Example: To demonstrate the magnitude of the difference in approaches, assume a company has $15M in sales, $1.5M in EBITDA, and a 3 percent long-term growth rate. If its current value is $7.5M (a 5X EBITDA multiple), it very well could have a company-specific risk factor of around 14 percent embedded in its overall cost of capital / discount rate (Exhibit 1). That’s a fairly high risk level compared to, say, a public company, which might be valued as much as five times higher, with a large portion of the difference being related to the public company’s lower company-specific risk of, perhaps, only 1-2 percent.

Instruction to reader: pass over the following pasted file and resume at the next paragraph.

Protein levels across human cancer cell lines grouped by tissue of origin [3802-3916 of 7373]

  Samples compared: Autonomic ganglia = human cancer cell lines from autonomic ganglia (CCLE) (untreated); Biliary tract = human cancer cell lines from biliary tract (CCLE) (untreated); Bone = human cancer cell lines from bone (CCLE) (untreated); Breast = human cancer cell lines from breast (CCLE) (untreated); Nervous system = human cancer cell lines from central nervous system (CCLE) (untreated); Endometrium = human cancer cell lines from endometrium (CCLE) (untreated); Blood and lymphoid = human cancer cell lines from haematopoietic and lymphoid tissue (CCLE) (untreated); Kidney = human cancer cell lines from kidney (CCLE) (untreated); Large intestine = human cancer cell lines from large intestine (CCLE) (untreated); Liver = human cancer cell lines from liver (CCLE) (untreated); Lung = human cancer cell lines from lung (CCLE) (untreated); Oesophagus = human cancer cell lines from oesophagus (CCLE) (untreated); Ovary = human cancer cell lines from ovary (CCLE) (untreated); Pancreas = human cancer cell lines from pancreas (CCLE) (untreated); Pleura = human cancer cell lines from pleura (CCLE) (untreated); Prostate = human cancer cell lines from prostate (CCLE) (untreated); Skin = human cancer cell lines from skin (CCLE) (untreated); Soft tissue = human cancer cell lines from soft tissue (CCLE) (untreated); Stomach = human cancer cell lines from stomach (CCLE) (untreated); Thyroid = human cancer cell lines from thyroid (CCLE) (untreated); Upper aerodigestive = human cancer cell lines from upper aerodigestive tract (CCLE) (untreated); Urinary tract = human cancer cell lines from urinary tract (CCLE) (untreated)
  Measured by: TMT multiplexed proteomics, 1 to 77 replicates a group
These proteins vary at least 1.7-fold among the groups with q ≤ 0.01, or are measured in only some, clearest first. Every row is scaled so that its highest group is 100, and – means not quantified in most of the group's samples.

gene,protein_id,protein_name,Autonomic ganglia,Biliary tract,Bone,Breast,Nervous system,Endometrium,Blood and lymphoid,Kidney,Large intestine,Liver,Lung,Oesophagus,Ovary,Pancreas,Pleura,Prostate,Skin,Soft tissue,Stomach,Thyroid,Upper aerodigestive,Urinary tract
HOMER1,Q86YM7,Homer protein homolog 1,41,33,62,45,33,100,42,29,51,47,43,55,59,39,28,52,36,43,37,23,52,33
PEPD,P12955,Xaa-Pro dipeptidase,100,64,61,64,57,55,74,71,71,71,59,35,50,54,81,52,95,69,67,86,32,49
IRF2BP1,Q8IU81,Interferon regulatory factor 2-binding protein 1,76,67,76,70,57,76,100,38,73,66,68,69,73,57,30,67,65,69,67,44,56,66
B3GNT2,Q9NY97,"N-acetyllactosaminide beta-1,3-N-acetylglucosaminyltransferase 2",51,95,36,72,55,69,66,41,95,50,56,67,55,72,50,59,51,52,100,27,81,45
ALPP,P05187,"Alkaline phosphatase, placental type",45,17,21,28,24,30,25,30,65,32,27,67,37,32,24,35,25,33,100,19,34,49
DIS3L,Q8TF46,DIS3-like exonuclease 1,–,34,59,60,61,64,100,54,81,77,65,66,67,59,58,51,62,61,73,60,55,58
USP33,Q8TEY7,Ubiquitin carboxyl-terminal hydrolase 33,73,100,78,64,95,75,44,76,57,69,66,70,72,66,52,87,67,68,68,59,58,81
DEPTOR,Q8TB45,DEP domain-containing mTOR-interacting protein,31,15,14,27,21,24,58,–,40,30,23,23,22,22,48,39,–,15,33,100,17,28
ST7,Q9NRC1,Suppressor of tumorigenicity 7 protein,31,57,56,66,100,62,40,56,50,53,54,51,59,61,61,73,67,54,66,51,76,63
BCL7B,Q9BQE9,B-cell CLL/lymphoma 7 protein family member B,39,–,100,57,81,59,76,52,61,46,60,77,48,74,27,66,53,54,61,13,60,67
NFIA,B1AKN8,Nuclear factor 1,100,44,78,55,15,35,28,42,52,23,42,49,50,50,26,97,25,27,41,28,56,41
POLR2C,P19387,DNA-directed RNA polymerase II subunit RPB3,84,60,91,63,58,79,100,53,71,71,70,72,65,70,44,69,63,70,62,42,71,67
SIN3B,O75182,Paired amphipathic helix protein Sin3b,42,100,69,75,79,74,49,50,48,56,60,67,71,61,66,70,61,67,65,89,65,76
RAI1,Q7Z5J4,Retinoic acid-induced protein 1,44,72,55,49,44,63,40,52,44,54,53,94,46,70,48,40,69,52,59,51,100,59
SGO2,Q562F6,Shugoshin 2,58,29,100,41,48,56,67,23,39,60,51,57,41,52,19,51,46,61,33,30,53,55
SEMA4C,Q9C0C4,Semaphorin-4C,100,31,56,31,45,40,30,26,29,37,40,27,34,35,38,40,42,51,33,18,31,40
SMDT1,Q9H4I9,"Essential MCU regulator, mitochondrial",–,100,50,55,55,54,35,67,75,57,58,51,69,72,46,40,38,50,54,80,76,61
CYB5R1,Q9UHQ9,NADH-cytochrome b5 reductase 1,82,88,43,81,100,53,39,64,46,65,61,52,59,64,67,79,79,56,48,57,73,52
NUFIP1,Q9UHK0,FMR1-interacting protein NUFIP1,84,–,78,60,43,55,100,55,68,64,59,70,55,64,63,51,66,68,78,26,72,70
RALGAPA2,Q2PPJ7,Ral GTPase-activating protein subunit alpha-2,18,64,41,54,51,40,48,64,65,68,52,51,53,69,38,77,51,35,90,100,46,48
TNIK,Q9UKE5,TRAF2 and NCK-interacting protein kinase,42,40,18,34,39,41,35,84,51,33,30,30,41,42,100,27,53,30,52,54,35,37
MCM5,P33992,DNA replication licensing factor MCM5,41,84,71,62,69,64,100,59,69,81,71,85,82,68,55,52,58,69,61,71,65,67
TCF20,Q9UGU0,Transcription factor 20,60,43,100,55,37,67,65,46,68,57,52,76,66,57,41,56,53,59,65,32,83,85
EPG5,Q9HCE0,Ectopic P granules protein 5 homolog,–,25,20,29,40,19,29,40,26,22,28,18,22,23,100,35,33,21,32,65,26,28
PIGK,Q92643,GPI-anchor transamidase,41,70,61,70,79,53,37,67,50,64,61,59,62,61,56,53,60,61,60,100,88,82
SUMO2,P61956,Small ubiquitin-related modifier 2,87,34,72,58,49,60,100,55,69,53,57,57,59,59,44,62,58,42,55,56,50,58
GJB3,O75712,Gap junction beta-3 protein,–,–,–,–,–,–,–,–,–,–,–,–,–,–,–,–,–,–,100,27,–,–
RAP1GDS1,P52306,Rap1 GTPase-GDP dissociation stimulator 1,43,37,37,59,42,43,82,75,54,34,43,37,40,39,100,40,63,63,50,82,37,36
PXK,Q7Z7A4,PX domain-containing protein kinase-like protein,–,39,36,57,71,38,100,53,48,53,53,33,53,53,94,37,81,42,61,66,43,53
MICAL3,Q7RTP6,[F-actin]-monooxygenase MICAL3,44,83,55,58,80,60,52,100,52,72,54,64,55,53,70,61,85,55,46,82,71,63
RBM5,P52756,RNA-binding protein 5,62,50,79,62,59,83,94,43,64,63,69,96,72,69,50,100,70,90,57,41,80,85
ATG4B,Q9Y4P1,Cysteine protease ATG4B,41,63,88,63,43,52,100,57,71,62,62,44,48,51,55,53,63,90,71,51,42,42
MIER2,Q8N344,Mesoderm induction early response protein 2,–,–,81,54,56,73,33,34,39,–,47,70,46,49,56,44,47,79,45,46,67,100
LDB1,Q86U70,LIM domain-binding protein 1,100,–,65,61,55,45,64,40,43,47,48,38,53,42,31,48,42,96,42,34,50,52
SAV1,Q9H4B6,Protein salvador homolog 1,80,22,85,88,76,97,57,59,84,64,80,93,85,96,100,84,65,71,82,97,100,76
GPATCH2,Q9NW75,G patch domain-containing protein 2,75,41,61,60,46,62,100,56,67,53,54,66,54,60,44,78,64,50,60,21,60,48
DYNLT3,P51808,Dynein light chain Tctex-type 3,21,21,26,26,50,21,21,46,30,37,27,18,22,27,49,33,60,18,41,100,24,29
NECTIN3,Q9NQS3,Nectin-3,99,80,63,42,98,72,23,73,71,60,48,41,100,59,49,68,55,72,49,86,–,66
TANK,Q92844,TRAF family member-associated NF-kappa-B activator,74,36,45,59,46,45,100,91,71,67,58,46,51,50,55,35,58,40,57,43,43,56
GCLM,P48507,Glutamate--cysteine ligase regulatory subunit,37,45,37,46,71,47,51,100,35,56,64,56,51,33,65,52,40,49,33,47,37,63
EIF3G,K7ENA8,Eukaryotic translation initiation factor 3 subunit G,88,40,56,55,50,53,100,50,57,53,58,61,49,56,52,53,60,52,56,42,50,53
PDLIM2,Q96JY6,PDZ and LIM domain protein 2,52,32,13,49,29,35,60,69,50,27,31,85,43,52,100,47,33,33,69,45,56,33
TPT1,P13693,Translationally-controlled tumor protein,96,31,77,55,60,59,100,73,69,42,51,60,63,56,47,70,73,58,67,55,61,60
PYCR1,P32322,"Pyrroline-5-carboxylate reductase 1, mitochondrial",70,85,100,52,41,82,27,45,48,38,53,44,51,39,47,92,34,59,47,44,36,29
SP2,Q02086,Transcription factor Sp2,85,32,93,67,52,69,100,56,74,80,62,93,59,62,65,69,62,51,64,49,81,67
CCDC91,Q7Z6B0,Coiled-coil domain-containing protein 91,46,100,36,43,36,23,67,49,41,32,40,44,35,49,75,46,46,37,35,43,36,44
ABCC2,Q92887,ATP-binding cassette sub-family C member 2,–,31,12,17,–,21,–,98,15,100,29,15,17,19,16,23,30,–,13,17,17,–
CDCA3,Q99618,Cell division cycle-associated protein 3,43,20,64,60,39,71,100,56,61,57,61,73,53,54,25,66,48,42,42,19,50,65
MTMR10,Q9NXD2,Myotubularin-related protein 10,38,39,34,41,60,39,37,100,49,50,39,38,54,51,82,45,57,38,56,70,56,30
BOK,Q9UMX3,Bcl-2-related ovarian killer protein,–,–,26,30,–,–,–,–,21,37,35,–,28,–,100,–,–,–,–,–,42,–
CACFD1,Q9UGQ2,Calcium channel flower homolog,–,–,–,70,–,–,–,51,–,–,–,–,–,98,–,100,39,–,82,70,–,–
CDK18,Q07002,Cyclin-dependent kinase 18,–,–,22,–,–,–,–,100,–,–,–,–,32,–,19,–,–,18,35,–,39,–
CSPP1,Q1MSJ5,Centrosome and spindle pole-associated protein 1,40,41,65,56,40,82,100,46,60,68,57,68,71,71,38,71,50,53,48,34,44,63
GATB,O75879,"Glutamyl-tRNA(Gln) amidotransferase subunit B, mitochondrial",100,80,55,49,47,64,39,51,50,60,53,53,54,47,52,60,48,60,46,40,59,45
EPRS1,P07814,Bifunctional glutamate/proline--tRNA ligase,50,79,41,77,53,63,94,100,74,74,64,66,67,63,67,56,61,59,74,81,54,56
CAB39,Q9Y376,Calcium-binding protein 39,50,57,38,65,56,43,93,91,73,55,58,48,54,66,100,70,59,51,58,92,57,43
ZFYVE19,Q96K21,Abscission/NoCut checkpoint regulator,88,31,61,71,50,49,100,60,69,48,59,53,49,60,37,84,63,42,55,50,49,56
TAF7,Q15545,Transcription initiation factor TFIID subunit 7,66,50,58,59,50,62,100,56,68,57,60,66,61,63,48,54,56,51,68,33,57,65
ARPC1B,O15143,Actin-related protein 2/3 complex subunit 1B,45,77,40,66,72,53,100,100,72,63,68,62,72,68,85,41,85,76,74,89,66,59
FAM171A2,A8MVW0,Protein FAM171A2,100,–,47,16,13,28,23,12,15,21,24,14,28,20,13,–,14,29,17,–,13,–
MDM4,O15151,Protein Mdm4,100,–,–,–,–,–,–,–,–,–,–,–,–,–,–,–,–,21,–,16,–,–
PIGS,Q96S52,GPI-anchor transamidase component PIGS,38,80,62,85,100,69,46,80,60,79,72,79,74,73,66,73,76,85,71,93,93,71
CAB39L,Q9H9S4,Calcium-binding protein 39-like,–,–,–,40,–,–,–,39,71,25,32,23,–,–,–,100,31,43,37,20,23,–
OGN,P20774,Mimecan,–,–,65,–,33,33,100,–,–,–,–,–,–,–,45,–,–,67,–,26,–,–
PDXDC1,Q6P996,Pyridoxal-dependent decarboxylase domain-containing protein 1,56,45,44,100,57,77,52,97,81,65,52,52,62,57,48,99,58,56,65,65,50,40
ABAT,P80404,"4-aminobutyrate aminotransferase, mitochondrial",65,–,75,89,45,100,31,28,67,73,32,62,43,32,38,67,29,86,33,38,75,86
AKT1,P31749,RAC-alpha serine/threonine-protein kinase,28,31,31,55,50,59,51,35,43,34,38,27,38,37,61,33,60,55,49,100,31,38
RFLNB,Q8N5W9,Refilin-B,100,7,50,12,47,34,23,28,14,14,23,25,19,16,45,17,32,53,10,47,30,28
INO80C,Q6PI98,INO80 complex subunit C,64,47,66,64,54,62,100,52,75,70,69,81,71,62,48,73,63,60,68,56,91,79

Public companies typically have much lower company-specific risks because they are constantly under the scrutiny of external agencies such as the SEC, stock analysts, auditors, boards of directors, etc. Such agencies collectively ensure that subject companies have all the elements in place to minimize company-specific risks, such as financial and operational transparency, well-developed growth strategies, state-of-the-art systems, disciplined processes, efficient organizational structures, robust product development programs, and continuous improvement cultures, among many other factors. Without the same external oversight, private companies lack many of those qualitative attributes.